Kokoroba, Perfumed Card

A card with perfumed petals of Japanese paper.
Send a scented message to your loved one.

Kokoroba, Perfumed Card
FUJI (Wisteria)

FUJI (Wisteria)

UME (Plum Blossom)

UME (Plum Blossom)

TACHIBANA (Wild Orange Blossom)

TACHIBANA (Wild Orange Blossom)

TSUBAKI (Camellia)

TSUBAKI (Camellia)

Yet if not to you, to whom might I show it?
The flowering plum!
Only the knowing can know both its colour and its scent.

(After a poem by Kino Tomonori, Kokinwakashu anthology)

In another time, during the Heian period (794-1192), the Japanese expressed their thoughts in the form of poetry.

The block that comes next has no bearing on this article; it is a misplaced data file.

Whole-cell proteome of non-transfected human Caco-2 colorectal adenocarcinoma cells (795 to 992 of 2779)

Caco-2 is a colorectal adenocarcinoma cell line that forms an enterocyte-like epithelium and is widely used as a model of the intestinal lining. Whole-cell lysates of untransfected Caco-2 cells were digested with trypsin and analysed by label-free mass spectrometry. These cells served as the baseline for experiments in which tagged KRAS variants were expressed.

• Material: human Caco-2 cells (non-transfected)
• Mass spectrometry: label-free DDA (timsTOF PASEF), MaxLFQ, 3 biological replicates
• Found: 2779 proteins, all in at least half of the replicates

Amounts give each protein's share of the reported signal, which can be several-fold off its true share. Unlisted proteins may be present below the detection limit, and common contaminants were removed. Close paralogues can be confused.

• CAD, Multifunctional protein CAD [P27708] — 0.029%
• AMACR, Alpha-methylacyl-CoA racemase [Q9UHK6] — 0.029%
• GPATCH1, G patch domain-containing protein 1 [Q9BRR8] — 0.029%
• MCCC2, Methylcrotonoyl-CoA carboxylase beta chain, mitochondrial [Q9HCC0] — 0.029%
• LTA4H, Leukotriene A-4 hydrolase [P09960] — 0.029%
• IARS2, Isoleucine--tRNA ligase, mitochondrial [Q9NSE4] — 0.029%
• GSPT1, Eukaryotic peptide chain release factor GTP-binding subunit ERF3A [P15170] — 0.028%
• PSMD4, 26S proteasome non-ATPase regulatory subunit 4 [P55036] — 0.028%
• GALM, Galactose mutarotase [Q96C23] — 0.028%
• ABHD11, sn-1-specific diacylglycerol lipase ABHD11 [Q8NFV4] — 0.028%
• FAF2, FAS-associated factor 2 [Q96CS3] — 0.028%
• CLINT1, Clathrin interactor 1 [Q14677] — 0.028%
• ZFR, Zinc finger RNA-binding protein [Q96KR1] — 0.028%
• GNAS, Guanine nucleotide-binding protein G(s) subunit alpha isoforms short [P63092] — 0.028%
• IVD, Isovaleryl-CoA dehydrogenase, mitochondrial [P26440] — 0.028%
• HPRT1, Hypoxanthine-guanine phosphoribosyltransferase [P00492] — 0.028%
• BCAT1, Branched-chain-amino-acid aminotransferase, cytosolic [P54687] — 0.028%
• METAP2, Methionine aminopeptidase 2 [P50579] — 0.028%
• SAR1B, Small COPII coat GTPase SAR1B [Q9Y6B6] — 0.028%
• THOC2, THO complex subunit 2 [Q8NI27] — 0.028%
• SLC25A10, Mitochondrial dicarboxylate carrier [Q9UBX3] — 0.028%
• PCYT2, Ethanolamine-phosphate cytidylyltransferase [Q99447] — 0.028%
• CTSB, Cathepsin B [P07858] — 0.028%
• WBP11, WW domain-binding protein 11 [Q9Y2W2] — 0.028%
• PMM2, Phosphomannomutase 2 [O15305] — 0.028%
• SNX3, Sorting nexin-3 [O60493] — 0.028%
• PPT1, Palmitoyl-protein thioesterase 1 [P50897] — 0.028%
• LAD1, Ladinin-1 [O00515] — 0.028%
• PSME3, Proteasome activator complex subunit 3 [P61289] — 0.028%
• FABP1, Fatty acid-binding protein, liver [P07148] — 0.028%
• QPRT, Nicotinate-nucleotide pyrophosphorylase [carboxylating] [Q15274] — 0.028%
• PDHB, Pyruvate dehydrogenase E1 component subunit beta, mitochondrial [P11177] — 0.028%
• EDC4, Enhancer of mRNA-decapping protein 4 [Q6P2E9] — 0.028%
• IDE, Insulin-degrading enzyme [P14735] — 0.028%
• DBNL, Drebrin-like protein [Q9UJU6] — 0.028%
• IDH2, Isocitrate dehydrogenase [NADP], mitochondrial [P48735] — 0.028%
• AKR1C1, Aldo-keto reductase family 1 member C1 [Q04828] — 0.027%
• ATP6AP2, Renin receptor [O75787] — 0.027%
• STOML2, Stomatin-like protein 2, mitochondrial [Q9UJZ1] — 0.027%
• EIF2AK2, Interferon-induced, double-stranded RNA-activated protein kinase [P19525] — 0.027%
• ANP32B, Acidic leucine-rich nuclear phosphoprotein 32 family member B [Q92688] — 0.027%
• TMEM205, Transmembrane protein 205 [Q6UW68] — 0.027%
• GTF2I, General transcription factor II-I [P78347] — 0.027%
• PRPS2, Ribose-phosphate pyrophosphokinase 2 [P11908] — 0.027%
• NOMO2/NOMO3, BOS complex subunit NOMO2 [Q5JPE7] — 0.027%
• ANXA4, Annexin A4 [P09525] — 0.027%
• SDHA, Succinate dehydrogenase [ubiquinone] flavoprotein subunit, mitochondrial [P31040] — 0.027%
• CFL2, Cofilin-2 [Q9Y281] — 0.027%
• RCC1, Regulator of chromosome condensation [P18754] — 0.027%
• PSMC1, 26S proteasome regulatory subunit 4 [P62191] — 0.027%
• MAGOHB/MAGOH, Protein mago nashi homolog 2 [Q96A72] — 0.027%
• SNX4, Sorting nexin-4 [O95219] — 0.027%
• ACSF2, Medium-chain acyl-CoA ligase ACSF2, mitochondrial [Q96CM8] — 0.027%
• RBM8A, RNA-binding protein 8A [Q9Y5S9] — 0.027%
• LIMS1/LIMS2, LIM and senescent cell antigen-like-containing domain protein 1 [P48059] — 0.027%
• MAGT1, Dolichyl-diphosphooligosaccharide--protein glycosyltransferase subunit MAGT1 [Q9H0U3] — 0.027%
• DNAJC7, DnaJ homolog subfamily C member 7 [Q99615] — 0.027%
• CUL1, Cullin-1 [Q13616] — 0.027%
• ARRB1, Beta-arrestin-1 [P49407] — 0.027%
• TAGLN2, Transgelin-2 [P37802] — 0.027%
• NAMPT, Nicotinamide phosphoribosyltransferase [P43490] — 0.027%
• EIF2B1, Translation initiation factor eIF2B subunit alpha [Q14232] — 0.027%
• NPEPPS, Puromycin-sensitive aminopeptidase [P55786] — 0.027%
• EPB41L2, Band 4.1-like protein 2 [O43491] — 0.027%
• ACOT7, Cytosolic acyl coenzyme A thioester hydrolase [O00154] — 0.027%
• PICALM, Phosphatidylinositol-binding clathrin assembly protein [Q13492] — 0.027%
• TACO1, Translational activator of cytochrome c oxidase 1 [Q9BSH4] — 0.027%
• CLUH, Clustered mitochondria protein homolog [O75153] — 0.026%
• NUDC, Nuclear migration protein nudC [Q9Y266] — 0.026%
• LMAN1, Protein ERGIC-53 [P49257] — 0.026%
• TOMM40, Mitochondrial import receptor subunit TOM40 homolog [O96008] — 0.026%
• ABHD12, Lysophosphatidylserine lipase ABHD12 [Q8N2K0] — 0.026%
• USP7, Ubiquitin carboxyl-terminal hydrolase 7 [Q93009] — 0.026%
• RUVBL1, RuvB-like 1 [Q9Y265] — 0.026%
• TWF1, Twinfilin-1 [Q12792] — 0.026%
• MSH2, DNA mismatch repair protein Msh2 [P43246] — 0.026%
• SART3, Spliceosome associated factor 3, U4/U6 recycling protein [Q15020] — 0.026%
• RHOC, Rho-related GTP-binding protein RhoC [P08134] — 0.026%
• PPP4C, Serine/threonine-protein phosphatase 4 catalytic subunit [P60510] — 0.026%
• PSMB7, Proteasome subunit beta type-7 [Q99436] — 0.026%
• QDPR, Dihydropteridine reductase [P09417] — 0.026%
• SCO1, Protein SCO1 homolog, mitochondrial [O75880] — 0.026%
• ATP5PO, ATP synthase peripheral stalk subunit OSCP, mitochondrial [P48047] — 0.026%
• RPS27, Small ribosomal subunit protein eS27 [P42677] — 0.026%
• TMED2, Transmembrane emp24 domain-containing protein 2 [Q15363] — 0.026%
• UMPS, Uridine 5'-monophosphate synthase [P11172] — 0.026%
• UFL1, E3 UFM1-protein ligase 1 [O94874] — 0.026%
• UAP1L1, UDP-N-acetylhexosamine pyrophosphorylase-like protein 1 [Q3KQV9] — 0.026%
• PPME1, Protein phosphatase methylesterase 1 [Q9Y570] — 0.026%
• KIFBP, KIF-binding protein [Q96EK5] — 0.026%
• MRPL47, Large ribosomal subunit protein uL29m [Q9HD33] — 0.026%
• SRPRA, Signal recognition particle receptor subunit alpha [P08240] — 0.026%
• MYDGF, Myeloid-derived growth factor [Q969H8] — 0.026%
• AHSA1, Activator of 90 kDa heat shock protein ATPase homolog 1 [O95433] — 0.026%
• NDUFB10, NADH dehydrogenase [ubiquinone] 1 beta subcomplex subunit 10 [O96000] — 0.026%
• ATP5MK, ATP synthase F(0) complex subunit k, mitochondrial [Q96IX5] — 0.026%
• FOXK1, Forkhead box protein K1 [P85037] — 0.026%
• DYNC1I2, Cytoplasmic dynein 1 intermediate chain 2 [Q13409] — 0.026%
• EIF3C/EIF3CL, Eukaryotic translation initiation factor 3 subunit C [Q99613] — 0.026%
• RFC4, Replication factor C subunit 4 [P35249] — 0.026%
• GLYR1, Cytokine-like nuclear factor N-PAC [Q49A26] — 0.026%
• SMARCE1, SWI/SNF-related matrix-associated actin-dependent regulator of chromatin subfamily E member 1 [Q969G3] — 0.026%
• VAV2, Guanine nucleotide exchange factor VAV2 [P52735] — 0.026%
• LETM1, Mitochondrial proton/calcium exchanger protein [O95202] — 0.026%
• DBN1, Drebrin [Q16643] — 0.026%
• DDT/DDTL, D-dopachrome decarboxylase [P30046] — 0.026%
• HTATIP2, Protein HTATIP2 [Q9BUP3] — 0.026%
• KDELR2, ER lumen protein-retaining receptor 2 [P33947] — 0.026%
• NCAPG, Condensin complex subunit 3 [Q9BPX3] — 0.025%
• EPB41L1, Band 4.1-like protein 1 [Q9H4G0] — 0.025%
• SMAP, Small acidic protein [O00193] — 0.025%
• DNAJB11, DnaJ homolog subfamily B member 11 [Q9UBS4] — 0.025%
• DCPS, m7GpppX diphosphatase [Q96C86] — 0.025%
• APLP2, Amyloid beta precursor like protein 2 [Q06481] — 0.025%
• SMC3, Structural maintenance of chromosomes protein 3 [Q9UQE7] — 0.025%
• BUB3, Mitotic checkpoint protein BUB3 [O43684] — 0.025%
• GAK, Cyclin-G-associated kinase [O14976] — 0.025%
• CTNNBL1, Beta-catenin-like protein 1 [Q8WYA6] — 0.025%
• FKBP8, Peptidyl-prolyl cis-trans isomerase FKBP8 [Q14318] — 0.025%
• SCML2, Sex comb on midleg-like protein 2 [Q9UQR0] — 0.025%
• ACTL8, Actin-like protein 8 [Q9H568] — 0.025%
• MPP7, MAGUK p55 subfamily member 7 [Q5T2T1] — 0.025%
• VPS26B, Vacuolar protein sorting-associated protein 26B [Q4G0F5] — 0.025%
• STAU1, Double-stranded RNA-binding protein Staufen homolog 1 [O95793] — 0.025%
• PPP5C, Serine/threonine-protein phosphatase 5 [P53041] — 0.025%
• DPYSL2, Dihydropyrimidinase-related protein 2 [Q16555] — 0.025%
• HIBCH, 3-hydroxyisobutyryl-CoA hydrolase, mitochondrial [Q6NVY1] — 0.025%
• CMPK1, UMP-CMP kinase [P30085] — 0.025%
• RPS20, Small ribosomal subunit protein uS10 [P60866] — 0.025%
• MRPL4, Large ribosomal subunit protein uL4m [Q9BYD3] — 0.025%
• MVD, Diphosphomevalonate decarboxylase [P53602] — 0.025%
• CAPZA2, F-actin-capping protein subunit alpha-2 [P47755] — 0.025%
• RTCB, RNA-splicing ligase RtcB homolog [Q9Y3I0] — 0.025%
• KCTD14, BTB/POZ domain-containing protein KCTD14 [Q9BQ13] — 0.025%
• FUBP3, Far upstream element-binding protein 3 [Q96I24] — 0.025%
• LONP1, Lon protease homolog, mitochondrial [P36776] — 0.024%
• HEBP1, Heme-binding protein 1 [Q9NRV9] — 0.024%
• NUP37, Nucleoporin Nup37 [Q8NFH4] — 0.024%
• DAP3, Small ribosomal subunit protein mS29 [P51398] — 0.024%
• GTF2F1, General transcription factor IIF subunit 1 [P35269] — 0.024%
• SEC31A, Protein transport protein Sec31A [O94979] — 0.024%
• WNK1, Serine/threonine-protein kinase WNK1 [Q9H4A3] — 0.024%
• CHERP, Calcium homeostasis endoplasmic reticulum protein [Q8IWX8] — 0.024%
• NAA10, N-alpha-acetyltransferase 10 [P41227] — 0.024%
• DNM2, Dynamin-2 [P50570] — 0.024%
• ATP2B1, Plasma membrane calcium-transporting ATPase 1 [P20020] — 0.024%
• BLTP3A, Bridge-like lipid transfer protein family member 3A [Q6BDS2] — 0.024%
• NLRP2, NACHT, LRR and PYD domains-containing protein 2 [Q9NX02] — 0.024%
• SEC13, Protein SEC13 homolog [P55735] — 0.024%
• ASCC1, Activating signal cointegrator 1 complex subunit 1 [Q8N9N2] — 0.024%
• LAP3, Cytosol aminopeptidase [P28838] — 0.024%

The poetic form usually adopted for love letters and other correspondence was the waka, a short poem of 31 syllables. These poems can express melancholy and sadness as much as a profound love of nature. However, more often than not they were declarations of love, called kokoroba in Japanese. The responses were also in the form of a poem. The message was perfumed with incense and attached to the branch of a blossoming tree. Expressing the essence of the sender's thoughts in only a few words, the poem was dispatched in this manner to the person for whom they were composed.